At the end of part 3 of this series, after getting severely tangled in the weeds of trying to understand entanglement (let alone teleportation) I ended with a joke saying I would be back for part 4 to explain how it all REALLY works.
Well, guess what! With even more surprise than you (though probably less scepticism), I am back with a very different presentation of quantum computing that does away with matrices and kets and replaces them with lovely little diagrams. What’s more, teleportation actually makes sense in these diagrams!
So you’ve teleported some qubits, now you must want to know — how?
Welcome back. This is part 3 of my series on quantum teleportation. In the first part, I introduced the foundational theory and notation for quantum computing. In the second part, I showed how to do it in real life (with some minor caveats) on a real quantum computer. Why not check them out if you haven’t already (for the sake of The Algorithm if not your curiosity).
With the theory done, we can now teleport a real qubit on a real device!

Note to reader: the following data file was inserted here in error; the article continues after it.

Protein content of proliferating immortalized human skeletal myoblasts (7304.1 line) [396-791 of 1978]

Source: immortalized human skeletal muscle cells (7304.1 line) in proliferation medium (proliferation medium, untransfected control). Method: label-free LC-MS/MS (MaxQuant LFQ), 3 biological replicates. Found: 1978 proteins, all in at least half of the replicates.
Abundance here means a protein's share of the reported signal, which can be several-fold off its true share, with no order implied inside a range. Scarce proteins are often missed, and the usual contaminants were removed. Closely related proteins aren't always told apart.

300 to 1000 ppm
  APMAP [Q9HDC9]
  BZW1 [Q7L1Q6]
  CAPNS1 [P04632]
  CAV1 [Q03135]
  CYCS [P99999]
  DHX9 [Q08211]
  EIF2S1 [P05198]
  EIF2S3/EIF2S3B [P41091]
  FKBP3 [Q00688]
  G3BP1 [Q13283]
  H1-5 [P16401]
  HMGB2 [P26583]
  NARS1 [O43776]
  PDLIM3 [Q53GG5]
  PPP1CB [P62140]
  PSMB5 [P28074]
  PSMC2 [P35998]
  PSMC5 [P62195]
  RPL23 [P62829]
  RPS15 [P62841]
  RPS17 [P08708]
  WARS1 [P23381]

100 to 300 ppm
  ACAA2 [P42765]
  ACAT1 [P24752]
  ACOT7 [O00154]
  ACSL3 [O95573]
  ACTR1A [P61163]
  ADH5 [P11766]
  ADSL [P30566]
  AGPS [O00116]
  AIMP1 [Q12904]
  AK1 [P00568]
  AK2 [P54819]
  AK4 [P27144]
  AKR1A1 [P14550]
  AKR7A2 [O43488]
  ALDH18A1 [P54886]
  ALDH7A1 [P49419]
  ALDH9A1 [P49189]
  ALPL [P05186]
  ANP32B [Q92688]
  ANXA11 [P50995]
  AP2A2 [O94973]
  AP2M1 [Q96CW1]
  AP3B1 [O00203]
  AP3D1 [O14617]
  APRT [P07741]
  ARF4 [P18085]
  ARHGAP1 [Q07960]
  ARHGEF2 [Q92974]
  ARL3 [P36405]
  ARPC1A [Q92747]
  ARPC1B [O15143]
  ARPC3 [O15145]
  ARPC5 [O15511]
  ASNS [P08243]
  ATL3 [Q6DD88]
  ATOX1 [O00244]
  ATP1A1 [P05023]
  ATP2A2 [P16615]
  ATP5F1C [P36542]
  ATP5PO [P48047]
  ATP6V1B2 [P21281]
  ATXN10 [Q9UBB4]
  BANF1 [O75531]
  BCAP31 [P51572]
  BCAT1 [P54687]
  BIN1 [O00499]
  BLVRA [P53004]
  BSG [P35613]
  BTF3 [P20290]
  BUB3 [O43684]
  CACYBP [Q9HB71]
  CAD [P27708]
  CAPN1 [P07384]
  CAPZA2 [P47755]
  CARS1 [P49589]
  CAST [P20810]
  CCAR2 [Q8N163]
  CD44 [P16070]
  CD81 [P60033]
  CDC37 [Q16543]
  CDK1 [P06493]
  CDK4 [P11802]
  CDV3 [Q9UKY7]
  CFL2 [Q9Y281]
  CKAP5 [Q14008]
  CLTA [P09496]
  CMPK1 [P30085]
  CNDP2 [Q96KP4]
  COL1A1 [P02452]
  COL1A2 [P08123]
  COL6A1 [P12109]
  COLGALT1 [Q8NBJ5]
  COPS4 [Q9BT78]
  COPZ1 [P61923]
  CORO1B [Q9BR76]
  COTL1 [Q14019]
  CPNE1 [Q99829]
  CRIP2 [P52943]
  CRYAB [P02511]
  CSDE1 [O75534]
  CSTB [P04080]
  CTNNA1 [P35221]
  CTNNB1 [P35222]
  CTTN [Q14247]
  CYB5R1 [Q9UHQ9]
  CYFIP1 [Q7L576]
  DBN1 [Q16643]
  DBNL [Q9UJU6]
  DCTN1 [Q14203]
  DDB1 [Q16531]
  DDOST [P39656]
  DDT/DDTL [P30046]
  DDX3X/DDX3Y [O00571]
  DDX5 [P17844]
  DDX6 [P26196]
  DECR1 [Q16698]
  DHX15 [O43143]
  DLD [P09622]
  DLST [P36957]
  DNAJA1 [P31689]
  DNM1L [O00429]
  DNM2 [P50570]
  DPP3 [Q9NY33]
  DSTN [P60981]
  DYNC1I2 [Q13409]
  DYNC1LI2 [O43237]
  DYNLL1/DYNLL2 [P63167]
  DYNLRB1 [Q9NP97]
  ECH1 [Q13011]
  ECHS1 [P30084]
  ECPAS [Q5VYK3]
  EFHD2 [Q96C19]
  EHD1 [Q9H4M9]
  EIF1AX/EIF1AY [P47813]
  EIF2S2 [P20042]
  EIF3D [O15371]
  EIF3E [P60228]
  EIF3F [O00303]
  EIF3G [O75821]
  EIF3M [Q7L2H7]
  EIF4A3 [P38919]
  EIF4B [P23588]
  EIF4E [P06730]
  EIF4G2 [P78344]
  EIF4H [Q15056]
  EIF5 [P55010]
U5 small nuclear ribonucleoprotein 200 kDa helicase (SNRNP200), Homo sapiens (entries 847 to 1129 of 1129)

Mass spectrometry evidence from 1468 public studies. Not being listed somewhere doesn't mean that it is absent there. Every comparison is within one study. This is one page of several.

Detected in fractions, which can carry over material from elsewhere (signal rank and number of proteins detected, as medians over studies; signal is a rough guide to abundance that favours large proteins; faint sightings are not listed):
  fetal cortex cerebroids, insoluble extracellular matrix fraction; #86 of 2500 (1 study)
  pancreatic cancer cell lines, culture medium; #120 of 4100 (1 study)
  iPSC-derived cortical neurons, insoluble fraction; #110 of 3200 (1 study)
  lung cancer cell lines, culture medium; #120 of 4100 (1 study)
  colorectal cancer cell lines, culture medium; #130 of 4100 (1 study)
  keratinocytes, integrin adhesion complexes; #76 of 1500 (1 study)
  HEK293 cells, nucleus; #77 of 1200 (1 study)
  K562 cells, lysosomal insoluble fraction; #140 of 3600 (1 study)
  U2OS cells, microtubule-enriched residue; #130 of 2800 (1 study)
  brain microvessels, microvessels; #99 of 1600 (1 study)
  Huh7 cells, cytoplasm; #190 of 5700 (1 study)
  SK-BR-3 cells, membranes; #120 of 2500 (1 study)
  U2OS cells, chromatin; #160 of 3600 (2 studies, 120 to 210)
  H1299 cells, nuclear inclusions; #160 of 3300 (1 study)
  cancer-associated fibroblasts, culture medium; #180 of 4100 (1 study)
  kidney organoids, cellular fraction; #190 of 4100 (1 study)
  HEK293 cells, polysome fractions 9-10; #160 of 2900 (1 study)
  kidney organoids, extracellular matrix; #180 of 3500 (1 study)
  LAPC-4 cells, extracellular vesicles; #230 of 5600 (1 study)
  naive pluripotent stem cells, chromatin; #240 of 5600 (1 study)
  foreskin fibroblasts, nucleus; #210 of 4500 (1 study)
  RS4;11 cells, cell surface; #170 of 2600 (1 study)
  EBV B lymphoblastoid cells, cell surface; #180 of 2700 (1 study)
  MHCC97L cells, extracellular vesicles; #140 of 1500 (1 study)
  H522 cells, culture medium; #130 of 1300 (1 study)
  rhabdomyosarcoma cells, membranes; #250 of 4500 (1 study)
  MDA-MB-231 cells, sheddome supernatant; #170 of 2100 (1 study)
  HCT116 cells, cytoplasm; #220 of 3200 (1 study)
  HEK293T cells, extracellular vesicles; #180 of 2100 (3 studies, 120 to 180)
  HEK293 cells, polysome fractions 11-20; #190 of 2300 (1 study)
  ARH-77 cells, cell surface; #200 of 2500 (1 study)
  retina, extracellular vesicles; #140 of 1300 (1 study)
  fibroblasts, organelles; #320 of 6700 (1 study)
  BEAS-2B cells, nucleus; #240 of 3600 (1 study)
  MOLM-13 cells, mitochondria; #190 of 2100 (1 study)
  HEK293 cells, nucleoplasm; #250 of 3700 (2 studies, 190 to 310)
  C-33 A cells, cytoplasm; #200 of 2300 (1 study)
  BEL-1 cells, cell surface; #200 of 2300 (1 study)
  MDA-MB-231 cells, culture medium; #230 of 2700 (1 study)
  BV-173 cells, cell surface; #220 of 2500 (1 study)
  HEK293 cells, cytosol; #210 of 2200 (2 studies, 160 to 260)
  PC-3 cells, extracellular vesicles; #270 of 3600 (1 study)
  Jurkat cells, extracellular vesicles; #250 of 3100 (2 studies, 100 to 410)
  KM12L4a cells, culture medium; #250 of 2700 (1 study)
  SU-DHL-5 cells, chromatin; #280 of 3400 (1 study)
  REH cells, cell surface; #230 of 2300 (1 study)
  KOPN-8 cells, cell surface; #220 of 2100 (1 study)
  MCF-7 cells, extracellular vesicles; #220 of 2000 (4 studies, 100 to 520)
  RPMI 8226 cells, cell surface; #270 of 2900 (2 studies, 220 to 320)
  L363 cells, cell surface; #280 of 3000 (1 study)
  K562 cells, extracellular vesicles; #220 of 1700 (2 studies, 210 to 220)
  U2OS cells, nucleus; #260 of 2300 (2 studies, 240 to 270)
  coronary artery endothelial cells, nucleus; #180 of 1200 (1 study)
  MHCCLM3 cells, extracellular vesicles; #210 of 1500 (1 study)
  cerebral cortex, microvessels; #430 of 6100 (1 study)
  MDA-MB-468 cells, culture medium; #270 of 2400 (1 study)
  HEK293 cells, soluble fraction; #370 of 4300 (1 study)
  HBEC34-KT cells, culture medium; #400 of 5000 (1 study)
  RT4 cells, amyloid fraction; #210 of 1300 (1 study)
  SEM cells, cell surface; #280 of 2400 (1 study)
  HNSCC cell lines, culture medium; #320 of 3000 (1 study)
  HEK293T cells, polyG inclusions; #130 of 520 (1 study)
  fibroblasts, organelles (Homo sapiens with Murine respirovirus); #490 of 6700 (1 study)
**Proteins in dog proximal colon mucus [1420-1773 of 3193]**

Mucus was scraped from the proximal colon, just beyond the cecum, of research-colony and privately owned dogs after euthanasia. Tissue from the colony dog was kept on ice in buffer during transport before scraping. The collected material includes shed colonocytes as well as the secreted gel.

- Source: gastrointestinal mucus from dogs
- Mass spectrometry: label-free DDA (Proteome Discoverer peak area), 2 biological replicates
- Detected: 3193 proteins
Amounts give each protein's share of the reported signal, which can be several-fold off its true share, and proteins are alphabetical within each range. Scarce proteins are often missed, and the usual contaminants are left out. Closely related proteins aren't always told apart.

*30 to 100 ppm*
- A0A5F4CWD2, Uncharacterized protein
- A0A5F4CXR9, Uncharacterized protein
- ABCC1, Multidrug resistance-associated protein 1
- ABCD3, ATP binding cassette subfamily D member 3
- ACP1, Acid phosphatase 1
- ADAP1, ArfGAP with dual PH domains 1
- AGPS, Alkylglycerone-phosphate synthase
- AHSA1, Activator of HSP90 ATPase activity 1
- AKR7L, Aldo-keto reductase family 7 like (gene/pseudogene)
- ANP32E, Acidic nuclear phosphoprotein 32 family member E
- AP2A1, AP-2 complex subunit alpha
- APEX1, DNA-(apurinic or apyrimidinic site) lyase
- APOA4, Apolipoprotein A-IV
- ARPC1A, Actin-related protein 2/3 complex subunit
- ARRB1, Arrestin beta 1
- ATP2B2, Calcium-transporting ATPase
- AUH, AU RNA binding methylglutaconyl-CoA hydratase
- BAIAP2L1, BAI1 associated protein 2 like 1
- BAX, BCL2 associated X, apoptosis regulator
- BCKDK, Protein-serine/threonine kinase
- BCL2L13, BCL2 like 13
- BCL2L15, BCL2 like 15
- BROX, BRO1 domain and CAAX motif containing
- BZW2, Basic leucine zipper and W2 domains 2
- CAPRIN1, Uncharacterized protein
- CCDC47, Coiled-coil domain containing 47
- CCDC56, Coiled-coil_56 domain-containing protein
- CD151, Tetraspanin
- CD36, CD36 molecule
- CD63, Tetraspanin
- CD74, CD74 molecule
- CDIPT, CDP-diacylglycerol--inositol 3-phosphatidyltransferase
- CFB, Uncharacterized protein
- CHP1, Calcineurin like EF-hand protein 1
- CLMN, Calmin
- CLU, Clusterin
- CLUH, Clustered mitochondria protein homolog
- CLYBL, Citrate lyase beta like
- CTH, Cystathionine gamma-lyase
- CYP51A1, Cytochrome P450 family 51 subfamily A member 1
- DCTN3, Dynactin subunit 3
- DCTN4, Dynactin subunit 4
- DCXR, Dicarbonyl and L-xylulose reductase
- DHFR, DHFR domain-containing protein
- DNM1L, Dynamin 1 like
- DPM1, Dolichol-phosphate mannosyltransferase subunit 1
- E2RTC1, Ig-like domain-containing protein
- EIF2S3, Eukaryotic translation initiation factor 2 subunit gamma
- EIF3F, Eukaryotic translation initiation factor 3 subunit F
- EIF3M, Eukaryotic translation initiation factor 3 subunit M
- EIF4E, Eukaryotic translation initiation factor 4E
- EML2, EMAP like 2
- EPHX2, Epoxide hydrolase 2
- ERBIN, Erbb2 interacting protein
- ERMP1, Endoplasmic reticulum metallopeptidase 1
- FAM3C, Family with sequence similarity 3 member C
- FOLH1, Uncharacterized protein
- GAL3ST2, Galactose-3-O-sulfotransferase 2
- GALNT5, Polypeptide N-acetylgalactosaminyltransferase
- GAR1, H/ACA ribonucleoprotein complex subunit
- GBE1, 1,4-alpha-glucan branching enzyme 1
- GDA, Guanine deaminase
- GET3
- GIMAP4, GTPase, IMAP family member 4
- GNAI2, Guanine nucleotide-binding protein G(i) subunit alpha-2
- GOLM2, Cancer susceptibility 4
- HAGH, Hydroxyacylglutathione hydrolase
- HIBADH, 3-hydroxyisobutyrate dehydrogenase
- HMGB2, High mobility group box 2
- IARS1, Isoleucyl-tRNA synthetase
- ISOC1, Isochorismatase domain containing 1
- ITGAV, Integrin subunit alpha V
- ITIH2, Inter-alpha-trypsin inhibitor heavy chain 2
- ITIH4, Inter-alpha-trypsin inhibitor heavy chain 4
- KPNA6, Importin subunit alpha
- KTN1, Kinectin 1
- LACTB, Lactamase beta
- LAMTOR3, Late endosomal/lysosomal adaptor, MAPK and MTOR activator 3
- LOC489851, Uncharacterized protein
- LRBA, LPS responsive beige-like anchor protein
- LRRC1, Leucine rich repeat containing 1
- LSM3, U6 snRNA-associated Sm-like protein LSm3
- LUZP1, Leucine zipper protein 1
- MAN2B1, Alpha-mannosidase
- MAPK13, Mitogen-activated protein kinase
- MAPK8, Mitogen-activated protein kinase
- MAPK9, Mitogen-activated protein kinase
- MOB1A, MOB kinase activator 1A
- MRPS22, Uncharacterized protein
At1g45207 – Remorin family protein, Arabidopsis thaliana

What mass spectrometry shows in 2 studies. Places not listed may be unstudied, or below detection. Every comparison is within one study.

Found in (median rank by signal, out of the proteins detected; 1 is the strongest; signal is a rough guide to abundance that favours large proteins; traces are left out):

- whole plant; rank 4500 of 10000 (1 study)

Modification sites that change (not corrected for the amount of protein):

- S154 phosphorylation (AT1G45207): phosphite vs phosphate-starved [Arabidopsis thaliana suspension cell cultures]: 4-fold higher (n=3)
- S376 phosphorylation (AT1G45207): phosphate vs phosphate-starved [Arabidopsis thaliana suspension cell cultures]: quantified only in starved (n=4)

This is the second part of my series on quantum teleportation. The first part covers the basics of quantum computing and ends with a description of the circuit which we will be using in this article. In this part, we will pick up there and learn how to code it using a python package qiskit. Along the way, you’ll also learn a bit about some of the current challenges in quantum computing. …
Ever wish you could send information instantaneously across the universe perfectly securely? Well that's lucky — you’ve come to the right place.
This is part 1 of my 3-part series on quantum teleportation. In this part, you are going to be led through a wild and woolly path from the very the basics of quantum computing up to a description of the truly mind-blowing quantum teleportation protocol. Don’t worry if you can’t understand it completely, not a brain in the world does! Nevertheless, if you feel stuck at any point please feel free to ask questions in the comments.
Quantum Computing, Artificial Intelligence & Philosophy Enthusiast. Duke University Junior.